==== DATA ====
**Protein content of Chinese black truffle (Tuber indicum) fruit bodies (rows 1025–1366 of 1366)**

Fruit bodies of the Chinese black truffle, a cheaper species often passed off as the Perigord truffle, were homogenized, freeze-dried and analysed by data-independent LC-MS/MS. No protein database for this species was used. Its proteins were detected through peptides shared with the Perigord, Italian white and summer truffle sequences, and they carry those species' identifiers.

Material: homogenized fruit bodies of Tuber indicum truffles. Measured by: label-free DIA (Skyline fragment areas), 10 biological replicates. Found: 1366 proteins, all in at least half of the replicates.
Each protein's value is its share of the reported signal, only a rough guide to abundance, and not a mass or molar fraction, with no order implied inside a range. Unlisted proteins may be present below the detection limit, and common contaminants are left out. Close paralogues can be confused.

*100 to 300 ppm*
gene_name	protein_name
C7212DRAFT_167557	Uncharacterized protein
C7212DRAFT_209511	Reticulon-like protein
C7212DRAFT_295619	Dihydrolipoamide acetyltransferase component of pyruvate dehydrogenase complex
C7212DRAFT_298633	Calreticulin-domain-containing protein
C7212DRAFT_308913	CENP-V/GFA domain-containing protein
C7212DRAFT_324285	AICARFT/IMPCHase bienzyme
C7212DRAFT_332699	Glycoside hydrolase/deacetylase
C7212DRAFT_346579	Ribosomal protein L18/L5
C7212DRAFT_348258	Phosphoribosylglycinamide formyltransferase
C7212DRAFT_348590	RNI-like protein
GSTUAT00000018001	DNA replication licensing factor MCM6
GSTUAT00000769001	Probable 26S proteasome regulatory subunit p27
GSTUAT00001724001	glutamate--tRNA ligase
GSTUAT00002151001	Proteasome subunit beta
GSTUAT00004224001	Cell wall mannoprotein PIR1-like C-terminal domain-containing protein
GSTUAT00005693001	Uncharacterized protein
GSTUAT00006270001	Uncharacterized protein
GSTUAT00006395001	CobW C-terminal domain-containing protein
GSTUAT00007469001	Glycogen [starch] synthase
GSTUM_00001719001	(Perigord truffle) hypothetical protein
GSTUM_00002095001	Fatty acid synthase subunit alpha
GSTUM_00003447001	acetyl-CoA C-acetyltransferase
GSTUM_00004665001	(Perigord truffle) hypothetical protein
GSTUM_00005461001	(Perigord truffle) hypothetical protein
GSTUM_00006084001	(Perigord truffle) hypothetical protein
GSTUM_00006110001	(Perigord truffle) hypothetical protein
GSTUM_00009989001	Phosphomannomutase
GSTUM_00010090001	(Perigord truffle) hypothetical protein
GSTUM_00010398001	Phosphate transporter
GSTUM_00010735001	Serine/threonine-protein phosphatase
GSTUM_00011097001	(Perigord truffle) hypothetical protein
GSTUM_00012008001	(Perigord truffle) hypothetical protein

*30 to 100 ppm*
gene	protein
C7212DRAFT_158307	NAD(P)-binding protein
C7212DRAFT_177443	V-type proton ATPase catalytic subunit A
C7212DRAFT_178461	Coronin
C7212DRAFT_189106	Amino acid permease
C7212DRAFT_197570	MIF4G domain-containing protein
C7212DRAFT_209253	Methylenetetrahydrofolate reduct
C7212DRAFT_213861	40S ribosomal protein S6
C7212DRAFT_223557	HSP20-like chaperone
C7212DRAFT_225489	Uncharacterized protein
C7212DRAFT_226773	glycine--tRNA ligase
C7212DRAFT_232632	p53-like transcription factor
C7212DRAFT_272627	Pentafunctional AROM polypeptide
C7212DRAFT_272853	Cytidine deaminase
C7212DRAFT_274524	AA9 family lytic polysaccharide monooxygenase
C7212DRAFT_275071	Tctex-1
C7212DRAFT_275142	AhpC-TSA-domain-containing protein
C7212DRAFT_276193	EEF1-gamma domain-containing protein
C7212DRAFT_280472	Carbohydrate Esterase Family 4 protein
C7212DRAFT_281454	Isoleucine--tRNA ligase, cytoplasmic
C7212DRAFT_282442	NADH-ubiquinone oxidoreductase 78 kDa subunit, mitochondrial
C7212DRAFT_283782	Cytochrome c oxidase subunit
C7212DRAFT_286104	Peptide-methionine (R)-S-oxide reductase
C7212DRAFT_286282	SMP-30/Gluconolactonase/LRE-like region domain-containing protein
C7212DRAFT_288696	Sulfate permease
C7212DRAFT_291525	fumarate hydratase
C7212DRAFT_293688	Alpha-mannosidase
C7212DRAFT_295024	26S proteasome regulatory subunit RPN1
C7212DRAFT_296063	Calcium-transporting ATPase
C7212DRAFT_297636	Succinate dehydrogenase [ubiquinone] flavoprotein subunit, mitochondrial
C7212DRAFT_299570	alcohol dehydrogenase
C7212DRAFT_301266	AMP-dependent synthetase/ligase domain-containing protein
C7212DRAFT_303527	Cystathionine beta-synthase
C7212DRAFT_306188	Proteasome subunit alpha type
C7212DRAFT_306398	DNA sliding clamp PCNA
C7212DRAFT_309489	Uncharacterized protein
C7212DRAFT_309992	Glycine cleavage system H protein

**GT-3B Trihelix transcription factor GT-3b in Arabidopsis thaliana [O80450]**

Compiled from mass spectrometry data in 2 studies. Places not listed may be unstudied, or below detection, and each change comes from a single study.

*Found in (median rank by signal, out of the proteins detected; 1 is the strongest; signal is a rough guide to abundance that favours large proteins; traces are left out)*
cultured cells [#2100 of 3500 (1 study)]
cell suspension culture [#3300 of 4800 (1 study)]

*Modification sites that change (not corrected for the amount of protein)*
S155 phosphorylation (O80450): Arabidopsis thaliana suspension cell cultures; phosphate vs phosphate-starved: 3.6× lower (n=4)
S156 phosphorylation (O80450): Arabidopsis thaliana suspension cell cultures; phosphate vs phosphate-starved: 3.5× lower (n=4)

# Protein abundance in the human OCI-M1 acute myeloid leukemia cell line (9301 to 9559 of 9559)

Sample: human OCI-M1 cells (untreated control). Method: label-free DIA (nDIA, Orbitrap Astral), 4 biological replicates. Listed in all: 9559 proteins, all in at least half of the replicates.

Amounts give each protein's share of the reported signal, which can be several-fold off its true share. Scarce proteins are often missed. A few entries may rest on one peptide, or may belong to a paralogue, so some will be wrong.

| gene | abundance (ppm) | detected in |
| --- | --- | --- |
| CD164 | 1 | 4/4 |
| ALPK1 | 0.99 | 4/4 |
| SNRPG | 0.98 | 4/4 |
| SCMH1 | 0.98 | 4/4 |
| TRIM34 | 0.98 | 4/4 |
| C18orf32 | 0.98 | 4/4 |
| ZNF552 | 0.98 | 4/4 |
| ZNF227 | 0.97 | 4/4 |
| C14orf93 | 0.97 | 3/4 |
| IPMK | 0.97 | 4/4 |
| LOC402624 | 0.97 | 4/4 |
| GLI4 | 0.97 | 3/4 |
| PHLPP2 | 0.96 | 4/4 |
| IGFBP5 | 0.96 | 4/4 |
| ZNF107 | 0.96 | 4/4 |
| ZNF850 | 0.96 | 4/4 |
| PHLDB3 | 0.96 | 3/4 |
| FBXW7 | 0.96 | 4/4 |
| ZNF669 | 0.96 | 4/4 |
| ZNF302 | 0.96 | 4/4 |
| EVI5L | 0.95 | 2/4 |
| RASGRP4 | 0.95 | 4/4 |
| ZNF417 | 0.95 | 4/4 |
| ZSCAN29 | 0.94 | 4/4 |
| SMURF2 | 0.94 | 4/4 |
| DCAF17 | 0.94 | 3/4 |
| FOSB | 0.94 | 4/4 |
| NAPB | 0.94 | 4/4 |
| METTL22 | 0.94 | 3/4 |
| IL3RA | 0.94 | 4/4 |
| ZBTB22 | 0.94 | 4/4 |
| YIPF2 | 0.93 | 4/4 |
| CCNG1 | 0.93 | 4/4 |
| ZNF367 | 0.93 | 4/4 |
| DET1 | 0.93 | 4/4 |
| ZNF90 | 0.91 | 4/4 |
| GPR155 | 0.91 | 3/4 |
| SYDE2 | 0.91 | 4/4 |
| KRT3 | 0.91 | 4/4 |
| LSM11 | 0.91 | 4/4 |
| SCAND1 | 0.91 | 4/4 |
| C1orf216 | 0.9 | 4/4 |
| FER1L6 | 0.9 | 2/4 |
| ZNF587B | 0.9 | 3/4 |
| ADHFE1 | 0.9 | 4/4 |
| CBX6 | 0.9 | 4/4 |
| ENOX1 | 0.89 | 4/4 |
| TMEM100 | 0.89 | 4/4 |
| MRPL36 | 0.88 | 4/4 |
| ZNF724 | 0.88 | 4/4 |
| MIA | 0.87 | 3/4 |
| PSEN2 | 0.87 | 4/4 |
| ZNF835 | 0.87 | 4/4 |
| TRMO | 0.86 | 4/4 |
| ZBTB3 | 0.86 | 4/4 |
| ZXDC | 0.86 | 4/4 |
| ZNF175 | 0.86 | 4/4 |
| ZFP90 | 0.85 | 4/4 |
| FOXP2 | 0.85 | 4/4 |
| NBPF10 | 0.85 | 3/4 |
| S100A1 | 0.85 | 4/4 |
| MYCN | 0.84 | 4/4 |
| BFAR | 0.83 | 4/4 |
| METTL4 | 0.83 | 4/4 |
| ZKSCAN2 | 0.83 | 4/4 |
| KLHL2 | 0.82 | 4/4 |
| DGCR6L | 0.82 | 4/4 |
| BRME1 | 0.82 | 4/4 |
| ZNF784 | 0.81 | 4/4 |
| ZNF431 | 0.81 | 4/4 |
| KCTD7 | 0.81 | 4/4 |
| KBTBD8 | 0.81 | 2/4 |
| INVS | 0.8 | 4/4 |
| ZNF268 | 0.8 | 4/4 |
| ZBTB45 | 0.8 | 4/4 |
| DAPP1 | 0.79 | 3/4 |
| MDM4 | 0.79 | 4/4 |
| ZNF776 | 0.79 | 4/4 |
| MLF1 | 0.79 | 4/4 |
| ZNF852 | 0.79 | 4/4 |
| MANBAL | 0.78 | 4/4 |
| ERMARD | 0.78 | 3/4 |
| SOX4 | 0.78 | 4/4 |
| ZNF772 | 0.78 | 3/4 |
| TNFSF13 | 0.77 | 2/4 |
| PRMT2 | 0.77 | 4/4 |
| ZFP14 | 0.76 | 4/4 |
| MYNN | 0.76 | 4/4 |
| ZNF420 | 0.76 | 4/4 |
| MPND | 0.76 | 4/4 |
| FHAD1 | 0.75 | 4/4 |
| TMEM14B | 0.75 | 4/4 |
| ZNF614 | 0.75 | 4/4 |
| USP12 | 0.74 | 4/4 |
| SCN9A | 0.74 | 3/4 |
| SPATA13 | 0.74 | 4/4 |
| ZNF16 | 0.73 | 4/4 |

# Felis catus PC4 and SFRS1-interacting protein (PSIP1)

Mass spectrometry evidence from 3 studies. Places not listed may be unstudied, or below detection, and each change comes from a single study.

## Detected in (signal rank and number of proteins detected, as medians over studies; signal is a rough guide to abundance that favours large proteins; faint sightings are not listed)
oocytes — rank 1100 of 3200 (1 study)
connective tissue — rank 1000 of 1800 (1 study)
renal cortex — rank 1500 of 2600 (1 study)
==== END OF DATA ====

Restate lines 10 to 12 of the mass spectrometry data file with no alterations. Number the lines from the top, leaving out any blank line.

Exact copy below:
C7212DRAFT_298633	Calreticulin-domain-containing protein
C7212DRAFT_308913	CENP-V/GFA domain-containing protein
C7212DRAFT_324285	AICARFT/IMPCHase bienzyme